Because it is possible to short the stock, a number of specialist funds were attracted to the CB as a volatility play even though the availability of borrow is somewhat limited given that 60% of the company will still be held by pre-IPO shareholders, company directors and executives.
ôFor people who can get hold of stock to borrow, this is a pretty easy trade to do, given that the historic volatility is quite high,ö says one observer.
Indeed, the 30-day volatility is a massive 105%, while the 100-day volatility eases only slightly to 93%. The share price has risen 174% since the IPO.
YingliÆs strength lies in that it is an integrated solar power company that is active across the entire value chain from the production of wafers and ingots to the installation of solar PV systems. This gives it better control over its margins and also ensures a more reliable supply of wafers which remain a key bottleneck within the solar power industry.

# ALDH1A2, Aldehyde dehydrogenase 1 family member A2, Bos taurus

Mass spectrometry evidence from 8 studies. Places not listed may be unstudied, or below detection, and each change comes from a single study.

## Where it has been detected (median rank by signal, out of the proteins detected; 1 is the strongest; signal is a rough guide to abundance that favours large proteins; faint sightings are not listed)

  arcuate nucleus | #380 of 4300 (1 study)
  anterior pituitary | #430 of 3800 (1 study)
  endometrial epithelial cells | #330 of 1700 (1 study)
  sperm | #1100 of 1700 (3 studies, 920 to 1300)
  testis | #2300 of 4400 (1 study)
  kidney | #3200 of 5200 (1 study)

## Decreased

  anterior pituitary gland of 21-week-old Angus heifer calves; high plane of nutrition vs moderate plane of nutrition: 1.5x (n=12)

According to the filing with the Securities and Exchange Commission, the company will lend $100 million of the net proceeds from the CB offering to a subsidiary which will use it to fund part of the construction of new manufacturing capacity. The plan is to to add 200 megawatts of additional capacity for each of polysilicon ingots and wafers, PV cells and PV modules by the end of 2009.
The rest will be used for general corporate purposes, including the prepayment of polysilicon supply and potential strategic acquisitions.